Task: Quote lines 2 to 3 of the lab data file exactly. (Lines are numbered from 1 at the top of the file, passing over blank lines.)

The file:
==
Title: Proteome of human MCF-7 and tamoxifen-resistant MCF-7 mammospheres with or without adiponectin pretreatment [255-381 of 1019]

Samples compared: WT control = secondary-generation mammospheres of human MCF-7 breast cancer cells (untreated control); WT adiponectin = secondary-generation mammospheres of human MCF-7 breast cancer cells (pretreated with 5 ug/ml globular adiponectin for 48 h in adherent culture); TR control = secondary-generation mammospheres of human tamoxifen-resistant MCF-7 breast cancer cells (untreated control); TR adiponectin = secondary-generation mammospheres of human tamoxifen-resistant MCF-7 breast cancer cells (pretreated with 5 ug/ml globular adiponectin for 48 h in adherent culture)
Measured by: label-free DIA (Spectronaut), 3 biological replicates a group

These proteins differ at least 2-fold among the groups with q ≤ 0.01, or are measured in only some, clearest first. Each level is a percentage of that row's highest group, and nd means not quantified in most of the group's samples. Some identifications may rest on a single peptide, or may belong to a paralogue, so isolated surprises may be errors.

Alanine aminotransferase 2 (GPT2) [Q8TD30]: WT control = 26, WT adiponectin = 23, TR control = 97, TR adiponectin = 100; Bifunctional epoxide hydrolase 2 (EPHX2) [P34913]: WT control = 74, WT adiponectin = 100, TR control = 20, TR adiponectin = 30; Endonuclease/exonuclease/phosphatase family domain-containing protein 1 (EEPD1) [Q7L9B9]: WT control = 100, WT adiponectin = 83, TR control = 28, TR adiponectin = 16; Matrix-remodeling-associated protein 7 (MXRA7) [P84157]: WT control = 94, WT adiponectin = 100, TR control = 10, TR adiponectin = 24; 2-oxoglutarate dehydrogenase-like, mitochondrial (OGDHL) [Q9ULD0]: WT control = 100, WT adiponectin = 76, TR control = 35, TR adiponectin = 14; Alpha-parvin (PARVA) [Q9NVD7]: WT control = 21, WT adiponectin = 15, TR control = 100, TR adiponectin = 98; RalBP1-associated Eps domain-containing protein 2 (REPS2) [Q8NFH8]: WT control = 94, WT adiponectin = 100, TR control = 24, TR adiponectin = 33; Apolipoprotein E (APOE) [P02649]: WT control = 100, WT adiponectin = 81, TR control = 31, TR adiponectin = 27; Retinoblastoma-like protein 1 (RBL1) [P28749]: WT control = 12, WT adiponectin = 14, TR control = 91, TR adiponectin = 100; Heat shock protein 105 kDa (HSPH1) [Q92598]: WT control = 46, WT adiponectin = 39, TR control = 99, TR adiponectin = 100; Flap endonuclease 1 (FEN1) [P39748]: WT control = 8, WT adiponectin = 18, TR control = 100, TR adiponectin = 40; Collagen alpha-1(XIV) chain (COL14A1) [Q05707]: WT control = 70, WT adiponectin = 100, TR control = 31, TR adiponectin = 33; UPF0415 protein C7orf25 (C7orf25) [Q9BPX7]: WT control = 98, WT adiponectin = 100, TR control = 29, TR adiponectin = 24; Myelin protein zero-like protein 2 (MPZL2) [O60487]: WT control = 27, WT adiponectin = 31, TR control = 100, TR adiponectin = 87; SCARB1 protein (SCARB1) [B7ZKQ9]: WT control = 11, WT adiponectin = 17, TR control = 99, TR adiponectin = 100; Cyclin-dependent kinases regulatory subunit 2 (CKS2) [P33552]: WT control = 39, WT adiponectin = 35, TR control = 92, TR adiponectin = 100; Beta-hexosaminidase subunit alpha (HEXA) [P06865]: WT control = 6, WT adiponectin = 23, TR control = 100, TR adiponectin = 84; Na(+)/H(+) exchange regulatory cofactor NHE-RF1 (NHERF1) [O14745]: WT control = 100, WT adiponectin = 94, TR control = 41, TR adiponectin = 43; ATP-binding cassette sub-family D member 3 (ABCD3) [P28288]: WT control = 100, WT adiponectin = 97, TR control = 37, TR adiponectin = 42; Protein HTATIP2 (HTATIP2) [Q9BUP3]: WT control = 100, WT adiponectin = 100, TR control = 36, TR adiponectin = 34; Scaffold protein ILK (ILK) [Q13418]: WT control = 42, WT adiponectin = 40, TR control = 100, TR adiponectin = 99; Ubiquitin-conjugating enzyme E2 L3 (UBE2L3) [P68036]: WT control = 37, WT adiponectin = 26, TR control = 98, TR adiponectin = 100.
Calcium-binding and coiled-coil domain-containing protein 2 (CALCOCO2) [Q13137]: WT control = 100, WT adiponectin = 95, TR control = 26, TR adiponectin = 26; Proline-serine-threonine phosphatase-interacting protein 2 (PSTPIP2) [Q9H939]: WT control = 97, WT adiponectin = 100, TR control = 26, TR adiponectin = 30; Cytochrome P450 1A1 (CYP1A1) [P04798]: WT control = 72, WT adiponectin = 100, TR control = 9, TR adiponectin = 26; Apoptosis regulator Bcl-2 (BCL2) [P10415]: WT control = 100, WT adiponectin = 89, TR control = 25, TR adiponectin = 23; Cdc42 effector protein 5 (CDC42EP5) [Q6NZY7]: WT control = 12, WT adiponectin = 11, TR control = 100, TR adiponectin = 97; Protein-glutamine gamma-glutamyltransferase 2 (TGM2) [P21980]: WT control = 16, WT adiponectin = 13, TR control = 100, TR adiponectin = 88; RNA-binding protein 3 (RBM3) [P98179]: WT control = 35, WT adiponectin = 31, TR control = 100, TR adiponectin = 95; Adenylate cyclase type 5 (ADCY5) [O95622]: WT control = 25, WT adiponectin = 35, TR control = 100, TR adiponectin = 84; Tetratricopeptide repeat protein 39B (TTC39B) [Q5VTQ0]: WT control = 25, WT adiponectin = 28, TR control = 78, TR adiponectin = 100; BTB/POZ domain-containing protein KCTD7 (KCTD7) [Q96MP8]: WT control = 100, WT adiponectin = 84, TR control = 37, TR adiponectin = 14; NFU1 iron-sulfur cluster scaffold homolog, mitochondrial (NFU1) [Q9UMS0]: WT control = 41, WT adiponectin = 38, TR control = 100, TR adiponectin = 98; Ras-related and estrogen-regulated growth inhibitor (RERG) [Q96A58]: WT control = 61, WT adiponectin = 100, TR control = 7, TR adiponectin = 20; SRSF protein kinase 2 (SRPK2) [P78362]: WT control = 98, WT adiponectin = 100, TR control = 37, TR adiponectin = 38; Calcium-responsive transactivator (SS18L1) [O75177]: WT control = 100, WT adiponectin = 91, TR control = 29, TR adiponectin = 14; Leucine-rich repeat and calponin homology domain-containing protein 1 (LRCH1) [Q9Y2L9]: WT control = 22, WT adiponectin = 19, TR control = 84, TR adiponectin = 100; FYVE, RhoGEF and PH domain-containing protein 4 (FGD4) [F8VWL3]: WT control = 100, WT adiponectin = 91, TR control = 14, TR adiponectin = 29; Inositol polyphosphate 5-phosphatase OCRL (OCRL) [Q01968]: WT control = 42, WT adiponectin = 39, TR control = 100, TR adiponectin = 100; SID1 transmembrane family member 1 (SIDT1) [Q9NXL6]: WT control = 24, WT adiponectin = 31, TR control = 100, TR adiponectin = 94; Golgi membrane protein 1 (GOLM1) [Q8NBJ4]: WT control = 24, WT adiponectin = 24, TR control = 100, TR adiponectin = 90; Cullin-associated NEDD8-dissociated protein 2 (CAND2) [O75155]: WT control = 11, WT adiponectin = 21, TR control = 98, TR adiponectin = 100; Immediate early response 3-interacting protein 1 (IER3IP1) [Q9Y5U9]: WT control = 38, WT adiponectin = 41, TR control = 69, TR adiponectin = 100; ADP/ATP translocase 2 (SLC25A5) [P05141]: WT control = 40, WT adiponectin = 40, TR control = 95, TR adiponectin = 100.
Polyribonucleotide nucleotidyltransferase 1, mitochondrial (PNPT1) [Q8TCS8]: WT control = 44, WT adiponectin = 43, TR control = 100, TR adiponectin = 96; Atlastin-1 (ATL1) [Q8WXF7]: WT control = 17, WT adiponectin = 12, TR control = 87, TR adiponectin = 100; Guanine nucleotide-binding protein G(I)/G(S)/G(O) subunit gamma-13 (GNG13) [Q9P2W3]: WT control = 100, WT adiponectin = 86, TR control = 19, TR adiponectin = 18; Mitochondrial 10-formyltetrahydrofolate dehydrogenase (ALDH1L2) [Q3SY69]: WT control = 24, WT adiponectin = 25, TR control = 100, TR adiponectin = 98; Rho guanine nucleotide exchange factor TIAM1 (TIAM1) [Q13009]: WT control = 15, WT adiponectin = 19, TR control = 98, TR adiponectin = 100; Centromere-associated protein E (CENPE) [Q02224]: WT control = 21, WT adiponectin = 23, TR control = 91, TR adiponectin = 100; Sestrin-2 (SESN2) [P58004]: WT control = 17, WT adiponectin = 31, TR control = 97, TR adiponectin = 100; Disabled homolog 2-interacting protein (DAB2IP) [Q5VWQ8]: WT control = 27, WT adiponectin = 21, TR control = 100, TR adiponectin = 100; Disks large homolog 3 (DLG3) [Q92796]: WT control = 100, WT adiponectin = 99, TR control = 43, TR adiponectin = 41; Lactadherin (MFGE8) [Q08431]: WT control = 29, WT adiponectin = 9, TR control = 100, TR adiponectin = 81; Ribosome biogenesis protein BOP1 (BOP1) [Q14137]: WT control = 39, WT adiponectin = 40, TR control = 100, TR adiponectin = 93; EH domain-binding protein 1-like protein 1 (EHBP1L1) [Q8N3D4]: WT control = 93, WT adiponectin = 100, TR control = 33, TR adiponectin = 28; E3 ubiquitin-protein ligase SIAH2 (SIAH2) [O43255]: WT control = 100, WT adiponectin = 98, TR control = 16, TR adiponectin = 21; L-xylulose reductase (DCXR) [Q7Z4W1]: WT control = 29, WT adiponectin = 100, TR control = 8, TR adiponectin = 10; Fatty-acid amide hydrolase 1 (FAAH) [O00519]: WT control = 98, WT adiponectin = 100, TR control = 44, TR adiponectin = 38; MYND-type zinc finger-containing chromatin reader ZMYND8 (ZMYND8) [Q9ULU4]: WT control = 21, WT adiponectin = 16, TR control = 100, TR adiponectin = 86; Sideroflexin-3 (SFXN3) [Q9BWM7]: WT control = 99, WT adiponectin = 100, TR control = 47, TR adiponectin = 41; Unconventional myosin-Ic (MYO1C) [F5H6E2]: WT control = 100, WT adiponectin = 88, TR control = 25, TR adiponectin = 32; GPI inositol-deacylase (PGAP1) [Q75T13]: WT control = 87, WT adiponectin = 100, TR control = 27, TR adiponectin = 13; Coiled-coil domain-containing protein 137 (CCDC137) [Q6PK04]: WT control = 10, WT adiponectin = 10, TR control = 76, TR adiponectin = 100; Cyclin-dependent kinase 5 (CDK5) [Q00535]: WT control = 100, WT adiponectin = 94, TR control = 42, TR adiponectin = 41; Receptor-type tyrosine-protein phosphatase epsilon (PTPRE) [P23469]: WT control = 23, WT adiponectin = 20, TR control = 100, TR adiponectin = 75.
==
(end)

Samples compared: WT control = secondary-generation mammospheres of human MCF-7 breast cancer cells (untreated control); WT adiponectin = secondary-generation mammospheres of human MCF-7 breast cancer cells (pretreated with 5 ug/ml globular adiponectin for 48 h in adherent culture); TR control = secondary-generation mammospheres of human tamoxifen-resistant MCF-7 breast cancer cells (untreated control); TR adiponectin = secondary-generation mammospheres of human tamoxifen-resistant MCF-7 breast cancer cells (pretreated with 5 ug/ml globular adiponectin for 48 h in adherent culture)
Measured by: label-free DIA (Spectronaut), 3 biological replicates a group